But by being with me at lunch, they made me realize that I was lonely, and that having friends would be nice, but also that I wanted friends who wanted to know me and were interested in me because they saw something in me that they liked, not because I’d had an accident on the school bus or was caught semi-streaking in the halls.
I knew I’d never be comfortable in a big group of kids, being an active part of that scene. What I wanted, what would be perfect for me, was one friend, someone I could talk to and share my thoughts with, and knowing he felt the same way about me. I wanted someone I could trust. Just one person. That’s what I’d be most comfortable with.
And that made me think about Gary. He’d told me he wanted a friend, and he wanted that friend to be me. I didn’t really know him or know why he thought I’d be a good friend, but I had felt some chemistry when I was with him yesterday, briefly, and when I’d talked on the phone with him.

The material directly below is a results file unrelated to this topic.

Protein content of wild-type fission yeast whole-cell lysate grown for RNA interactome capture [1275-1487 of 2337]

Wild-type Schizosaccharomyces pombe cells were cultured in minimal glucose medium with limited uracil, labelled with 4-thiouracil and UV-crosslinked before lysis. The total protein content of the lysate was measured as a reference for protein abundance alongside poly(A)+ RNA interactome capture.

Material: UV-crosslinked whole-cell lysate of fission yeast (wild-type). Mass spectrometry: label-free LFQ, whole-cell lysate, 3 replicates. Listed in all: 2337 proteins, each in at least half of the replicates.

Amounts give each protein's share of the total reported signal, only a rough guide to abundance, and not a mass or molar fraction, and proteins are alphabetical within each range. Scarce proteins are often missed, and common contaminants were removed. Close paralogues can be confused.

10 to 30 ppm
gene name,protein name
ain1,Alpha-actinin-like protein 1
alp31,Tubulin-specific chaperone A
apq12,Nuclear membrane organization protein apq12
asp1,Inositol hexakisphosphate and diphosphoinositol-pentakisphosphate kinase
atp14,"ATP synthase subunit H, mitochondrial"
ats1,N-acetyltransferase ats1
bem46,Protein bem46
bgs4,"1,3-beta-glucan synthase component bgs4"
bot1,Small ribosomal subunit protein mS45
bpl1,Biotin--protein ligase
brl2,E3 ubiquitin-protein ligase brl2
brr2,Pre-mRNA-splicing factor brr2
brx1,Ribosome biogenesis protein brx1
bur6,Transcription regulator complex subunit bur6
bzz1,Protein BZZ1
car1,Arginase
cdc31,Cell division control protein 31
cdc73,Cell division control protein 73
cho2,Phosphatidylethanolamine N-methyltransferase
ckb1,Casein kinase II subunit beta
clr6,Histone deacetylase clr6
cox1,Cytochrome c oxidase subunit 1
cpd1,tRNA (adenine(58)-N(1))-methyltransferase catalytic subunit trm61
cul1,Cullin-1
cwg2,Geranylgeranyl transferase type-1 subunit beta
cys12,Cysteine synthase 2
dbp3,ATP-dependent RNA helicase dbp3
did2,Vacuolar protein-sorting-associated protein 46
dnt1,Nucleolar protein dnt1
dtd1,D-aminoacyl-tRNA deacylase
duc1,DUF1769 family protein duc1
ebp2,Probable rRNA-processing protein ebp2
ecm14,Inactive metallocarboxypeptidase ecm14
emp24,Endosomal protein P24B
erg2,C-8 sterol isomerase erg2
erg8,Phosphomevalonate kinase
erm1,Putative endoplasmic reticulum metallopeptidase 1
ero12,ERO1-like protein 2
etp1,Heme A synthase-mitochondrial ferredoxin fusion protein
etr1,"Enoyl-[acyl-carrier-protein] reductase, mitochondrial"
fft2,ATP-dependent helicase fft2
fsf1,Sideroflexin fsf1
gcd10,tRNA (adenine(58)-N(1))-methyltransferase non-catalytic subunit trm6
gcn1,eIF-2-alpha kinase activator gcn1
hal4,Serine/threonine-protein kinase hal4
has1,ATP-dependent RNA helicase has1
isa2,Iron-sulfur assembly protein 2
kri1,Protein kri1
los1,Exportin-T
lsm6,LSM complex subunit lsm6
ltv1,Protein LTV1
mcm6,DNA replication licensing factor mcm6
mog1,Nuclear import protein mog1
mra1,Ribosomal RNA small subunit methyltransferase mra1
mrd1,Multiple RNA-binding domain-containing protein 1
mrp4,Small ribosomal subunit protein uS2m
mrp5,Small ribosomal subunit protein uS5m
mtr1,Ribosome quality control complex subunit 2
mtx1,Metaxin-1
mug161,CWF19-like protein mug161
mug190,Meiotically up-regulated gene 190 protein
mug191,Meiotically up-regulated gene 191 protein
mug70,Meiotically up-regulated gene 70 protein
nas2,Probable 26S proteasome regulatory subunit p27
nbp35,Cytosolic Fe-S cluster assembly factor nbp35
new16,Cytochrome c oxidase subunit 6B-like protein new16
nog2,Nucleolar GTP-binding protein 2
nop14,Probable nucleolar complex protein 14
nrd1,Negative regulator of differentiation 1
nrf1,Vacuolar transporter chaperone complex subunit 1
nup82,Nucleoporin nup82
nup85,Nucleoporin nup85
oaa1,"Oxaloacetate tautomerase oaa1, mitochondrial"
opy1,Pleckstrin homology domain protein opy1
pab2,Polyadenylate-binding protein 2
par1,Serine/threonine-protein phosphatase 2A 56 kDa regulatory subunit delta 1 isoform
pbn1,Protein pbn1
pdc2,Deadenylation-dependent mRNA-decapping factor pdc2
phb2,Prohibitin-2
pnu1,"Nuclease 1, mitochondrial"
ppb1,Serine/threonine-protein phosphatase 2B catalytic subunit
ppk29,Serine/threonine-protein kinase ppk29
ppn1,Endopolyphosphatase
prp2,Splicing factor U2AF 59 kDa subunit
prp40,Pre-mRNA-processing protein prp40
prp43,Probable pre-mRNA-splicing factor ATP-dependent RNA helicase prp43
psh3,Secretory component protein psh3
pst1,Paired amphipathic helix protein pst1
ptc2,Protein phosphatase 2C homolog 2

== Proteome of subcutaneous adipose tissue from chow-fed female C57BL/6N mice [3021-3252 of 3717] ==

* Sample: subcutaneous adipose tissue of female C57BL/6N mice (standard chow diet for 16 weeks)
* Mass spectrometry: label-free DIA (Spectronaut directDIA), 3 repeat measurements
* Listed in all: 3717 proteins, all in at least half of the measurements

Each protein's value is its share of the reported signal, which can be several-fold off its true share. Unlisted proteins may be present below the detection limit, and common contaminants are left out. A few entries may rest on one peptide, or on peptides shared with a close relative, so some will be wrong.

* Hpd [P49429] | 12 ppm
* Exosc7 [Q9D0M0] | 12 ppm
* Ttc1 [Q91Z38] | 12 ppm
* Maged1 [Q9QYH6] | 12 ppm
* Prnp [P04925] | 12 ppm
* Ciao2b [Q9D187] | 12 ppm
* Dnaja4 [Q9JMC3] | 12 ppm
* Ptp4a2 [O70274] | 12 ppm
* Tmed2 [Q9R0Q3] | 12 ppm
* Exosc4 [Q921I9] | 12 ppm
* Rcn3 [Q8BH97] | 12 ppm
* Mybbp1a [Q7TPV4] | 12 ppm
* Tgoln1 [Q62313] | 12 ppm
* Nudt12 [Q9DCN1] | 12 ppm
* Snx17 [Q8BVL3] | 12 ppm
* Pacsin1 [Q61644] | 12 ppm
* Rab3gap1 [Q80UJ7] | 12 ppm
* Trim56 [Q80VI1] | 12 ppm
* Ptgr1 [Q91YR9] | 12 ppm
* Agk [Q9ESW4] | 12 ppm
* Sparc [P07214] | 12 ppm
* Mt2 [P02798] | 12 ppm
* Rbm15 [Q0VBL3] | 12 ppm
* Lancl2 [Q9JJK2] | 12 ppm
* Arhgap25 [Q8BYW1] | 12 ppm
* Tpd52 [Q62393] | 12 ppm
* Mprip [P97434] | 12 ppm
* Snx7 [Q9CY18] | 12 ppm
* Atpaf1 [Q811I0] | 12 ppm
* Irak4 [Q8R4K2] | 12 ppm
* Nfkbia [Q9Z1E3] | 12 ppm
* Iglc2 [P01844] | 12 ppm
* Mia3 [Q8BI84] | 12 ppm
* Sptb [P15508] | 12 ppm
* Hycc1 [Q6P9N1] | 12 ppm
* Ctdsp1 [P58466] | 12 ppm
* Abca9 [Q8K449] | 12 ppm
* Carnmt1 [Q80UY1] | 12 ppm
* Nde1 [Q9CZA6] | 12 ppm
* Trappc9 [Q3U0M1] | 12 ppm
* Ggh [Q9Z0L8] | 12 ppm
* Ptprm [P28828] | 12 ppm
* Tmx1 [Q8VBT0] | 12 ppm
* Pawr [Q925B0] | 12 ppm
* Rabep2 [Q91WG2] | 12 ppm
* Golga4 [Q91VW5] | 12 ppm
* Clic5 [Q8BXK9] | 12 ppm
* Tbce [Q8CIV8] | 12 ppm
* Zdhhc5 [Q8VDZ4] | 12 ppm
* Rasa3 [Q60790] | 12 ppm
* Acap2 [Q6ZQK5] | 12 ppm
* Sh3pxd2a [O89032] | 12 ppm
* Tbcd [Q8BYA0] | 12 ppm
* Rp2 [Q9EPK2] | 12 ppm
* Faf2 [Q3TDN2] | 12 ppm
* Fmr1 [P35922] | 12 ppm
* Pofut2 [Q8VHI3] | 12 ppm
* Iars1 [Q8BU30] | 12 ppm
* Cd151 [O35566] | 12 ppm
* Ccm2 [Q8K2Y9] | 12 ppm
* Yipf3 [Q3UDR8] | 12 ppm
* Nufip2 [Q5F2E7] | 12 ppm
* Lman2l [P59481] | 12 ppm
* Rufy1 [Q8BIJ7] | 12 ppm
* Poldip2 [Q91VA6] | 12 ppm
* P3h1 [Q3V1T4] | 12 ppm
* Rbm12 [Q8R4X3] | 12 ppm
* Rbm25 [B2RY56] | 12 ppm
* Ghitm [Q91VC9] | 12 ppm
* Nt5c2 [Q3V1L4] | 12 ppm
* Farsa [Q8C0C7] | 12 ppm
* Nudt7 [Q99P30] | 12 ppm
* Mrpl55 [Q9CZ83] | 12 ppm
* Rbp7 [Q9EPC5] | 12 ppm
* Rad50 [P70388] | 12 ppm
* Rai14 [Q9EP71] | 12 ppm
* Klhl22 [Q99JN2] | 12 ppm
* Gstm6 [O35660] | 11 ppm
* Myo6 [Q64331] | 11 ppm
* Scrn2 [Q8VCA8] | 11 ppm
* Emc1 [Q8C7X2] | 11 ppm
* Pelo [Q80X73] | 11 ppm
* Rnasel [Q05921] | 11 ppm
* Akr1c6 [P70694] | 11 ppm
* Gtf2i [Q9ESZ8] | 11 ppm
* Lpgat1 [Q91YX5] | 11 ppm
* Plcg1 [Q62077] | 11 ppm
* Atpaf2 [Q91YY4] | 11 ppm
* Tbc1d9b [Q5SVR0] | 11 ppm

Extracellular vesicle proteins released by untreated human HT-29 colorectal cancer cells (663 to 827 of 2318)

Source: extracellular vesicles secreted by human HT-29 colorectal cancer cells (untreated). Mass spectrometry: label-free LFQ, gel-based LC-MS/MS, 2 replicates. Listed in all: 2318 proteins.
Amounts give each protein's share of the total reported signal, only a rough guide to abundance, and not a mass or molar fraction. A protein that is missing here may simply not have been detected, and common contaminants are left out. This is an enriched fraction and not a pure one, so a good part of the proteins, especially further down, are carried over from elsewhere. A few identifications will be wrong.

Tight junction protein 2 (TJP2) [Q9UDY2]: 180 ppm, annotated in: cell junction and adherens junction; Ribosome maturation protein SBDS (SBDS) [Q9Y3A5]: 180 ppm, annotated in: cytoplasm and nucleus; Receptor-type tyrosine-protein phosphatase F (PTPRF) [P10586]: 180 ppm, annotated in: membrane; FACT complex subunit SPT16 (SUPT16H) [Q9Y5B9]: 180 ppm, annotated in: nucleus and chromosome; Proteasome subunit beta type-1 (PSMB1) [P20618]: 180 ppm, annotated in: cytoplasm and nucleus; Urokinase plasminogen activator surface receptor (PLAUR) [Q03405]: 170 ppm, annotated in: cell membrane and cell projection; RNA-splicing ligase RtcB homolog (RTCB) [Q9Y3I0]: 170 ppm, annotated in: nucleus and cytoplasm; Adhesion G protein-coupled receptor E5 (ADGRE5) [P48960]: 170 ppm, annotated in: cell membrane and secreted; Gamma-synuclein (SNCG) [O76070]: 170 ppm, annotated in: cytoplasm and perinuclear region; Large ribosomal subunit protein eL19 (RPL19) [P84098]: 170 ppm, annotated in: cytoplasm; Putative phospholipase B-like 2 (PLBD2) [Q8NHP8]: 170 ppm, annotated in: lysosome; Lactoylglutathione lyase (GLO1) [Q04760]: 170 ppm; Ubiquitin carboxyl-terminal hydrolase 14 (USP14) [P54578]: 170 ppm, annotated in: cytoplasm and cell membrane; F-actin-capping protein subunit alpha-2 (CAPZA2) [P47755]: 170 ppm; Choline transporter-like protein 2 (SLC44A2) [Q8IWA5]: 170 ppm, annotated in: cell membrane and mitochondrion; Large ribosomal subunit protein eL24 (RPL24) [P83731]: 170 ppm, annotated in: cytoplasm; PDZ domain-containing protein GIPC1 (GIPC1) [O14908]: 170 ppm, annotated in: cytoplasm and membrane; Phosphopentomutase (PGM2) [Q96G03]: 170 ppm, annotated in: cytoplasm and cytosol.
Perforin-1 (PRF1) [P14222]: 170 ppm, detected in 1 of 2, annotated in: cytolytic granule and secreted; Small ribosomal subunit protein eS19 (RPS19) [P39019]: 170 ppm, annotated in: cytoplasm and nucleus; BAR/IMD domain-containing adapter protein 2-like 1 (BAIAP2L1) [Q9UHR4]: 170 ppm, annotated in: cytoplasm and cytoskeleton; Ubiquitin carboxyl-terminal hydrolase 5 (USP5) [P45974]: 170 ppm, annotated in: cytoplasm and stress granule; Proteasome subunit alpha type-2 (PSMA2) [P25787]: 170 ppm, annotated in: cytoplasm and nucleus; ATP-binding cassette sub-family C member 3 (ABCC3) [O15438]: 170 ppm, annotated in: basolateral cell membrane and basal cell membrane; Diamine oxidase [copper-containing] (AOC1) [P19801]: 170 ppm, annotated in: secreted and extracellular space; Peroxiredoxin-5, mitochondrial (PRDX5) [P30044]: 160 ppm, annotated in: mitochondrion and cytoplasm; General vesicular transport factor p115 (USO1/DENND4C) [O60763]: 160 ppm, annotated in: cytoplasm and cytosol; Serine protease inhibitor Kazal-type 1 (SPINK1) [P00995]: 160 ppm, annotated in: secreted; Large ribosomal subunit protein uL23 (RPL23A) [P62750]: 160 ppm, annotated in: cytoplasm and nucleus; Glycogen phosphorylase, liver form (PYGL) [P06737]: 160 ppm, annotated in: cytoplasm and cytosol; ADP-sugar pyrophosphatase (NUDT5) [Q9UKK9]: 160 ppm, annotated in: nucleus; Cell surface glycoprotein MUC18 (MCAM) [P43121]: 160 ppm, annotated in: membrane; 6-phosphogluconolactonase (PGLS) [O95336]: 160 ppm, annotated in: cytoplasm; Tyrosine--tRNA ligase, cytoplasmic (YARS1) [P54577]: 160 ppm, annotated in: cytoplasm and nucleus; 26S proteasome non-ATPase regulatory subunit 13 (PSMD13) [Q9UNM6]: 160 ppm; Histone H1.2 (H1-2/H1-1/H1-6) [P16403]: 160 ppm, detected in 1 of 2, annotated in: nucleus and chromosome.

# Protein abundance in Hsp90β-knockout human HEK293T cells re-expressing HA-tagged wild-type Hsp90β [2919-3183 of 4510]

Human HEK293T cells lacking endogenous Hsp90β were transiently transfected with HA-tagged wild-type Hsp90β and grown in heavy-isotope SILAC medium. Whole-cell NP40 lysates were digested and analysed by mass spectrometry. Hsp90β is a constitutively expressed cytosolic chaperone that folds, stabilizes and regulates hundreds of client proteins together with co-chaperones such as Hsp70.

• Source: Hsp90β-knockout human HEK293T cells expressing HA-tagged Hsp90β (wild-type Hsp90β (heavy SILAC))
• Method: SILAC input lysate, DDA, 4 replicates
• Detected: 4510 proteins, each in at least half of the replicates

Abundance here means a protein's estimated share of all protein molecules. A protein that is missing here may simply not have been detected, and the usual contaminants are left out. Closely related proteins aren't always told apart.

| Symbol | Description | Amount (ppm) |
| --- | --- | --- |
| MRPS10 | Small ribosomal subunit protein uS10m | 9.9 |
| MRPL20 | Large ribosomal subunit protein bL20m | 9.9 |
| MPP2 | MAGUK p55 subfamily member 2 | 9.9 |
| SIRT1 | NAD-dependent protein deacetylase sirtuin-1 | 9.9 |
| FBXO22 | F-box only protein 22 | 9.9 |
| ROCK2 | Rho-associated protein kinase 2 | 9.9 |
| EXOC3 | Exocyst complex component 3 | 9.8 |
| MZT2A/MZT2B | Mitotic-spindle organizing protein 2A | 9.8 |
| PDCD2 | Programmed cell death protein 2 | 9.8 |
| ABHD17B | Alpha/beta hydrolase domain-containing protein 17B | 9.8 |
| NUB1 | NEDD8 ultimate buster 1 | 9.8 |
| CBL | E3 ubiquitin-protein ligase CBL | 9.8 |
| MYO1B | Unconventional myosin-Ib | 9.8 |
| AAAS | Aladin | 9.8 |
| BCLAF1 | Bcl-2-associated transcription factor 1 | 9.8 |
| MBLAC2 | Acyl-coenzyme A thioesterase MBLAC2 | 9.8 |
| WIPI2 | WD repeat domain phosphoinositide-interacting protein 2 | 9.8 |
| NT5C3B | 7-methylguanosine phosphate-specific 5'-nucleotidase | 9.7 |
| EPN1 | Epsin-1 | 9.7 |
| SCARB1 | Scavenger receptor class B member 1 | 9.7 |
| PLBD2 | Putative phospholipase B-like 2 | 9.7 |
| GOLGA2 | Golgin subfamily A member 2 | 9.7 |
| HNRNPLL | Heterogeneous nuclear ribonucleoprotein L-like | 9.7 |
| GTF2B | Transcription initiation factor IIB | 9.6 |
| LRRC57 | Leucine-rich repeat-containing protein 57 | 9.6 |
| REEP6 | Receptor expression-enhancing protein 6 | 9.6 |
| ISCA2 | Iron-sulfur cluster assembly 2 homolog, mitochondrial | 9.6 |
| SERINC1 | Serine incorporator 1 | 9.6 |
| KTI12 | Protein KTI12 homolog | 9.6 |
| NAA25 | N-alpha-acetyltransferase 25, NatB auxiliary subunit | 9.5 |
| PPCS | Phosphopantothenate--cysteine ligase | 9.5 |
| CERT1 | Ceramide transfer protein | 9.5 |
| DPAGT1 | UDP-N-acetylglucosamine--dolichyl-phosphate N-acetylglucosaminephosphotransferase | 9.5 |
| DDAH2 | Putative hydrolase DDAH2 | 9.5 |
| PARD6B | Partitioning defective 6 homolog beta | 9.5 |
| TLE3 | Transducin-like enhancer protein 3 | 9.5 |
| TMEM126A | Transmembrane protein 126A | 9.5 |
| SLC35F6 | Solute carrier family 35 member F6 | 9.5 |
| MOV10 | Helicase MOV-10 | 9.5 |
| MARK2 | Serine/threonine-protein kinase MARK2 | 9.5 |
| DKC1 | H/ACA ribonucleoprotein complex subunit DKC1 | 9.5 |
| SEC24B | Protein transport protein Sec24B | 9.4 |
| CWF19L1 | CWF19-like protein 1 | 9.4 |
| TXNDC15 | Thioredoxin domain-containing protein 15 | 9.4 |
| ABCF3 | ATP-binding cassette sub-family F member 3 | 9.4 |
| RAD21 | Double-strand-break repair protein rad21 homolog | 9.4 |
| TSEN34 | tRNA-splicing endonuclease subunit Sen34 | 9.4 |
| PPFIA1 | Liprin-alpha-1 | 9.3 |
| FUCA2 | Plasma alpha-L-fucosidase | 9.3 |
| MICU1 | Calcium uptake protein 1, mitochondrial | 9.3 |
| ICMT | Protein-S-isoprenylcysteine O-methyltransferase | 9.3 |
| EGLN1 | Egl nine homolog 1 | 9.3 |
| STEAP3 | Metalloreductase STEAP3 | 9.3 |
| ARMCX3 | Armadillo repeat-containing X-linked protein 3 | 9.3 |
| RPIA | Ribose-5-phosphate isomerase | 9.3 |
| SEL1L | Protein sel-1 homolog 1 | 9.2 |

He’d stood up for me with my mom, and was the reason I now had a new relationship with her, if her present attitude lasted. That was Gary’s doing.
But I knew instinctively that he was different from me. Way different. Not only had he confronted my mom, he’d also spoken up in assembly, even got other kids to applaud. I never could have done that. He’d been here for one day and already he had a few boys hanging around him in the auditorium. He’d needed a friend at the beginning of that first day, but it looked to me like he didn’t need one by the end of the second. He had charisma, he had self-confidence, he was good looking, and was the sort that never had any interest in the kind of person I was. He made friends the way honey drew ants. I had all the charisma of a dead stump.
I was starting to depress myself. Thinking we could be friends was just a wishful dream I’d had yesterday. Gary wasn’t in any of my classes, and didn’t ride my bus. I didn’t see him in the cafeteria, so he probably had a different lunch from me.
I sighed and gathered up my lunch remnants. The period was about over. The boys at my table had begun to drift away as all the lewd details of my day had been broached and discussed. Now, I was alone at the table again, and it was time to go anyway.